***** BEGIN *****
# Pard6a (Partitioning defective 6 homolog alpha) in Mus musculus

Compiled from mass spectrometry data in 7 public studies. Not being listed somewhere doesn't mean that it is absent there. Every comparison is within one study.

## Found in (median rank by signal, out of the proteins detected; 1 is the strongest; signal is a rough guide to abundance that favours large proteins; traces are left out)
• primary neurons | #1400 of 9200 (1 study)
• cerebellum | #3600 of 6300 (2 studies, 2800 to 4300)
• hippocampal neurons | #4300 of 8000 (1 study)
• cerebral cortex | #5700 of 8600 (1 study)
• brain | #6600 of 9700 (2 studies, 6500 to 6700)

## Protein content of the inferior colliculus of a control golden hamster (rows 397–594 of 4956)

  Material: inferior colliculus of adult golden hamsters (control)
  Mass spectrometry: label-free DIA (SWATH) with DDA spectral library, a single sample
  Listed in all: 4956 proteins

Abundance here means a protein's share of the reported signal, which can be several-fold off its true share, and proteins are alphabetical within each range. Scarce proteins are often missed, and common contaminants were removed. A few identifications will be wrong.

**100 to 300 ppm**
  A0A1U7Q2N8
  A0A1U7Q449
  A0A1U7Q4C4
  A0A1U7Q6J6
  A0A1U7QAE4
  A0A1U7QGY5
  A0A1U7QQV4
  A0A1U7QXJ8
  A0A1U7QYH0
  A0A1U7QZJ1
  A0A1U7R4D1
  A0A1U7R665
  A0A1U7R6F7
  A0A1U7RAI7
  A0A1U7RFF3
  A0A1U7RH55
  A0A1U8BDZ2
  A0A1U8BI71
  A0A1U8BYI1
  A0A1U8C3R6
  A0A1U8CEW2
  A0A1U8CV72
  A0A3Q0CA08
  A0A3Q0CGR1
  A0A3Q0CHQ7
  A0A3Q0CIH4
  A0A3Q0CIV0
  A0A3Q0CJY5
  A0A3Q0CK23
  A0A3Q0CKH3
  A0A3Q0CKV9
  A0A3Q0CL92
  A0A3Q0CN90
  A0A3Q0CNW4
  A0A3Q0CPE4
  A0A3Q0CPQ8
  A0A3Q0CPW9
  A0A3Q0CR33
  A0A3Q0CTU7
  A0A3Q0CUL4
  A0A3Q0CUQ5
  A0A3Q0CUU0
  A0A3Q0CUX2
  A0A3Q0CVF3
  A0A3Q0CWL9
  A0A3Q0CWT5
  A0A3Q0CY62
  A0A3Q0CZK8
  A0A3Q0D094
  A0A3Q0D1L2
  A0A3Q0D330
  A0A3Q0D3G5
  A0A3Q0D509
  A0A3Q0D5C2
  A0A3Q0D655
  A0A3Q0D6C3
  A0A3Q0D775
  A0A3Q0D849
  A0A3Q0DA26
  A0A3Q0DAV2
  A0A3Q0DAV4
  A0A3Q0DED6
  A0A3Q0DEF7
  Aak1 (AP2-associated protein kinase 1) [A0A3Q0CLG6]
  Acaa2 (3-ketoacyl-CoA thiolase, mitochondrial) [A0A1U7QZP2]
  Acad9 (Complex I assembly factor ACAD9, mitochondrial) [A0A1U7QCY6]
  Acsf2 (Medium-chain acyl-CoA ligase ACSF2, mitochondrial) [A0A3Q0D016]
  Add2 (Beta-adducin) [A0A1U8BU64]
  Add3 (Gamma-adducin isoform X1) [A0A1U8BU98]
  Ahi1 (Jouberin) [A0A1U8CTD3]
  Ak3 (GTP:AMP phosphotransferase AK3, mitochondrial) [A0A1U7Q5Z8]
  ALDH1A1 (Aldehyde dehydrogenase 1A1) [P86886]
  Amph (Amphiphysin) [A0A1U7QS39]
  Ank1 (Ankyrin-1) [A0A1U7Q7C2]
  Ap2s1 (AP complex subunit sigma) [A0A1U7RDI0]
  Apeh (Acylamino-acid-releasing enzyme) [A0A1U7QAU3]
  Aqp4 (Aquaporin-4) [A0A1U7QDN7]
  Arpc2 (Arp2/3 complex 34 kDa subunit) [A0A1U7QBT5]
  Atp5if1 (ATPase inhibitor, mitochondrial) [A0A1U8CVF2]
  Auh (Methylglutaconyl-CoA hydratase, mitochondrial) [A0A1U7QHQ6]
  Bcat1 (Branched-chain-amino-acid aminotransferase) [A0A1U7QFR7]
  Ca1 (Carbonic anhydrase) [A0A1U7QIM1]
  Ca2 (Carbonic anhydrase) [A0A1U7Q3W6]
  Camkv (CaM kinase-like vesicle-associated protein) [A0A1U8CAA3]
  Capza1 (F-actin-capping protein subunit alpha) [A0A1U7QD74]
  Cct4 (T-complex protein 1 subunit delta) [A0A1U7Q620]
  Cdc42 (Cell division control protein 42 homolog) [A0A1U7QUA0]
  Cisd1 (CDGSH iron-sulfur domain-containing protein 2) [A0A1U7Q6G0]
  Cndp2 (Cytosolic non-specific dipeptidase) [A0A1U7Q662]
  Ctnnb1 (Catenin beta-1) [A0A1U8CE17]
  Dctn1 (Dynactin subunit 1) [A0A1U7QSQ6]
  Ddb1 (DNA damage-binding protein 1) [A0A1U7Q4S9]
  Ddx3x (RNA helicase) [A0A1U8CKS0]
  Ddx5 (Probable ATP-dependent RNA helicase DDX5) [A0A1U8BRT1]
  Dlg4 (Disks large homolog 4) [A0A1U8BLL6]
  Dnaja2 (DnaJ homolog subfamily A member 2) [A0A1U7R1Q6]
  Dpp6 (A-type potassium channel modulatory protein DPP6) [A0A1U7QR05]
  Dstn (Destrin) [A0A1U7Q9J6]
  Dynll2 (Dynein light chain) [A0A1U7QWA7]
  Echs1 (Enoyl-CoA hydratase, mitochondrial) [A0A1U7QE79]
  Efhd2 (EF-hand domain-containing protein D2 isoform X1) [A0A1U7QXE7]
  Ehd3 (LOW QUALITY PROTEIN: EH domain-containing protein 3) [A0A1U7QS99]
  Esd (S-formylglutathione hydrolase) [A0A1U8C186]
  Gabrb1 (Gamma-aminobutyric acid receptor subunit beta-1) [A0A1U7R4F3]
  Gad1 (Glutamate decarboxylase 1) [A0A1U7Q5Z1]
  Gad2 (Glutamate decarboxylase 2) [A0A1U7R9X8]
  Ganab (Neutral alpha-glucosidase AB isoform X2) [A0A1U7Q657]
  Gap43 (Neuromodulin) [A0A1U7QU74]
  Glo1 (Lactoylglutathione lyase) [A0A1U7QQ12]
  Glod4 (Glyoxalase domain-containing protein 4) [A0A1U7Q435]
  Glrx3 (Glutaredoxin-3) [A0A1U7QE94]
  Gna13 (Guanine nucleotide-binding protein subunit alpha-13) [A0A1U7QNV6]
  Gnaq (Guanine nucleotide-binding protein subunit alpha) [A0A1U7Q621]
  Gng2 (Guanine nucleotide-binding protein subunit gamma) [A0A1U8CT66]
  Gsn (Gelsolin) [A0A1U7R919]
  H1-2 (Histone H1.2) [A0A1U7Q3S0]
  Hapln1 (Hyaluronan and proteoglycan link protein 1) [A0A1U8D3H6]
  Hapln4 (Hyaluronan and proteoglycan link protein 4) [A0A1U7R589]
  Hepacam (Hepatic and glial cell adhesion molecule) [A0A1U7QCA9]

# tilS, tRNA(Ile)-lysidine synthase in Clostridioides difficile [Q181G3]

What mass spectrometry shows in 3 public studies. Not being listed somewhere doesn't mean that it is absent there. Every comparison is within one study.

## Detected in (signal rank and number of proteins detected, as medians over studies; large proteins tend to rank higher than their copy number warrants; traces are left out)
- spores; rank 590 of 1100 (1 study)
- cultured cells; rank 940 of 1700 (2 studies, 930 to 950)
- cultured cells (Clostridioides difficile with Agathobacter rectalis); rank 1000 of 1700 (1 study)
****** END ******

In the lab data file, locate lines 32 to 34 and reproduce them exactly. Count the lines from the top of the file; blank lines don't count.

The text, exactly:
  A0A1U8BI71
  A0A1U8BYI1
  A0A1U8C3R6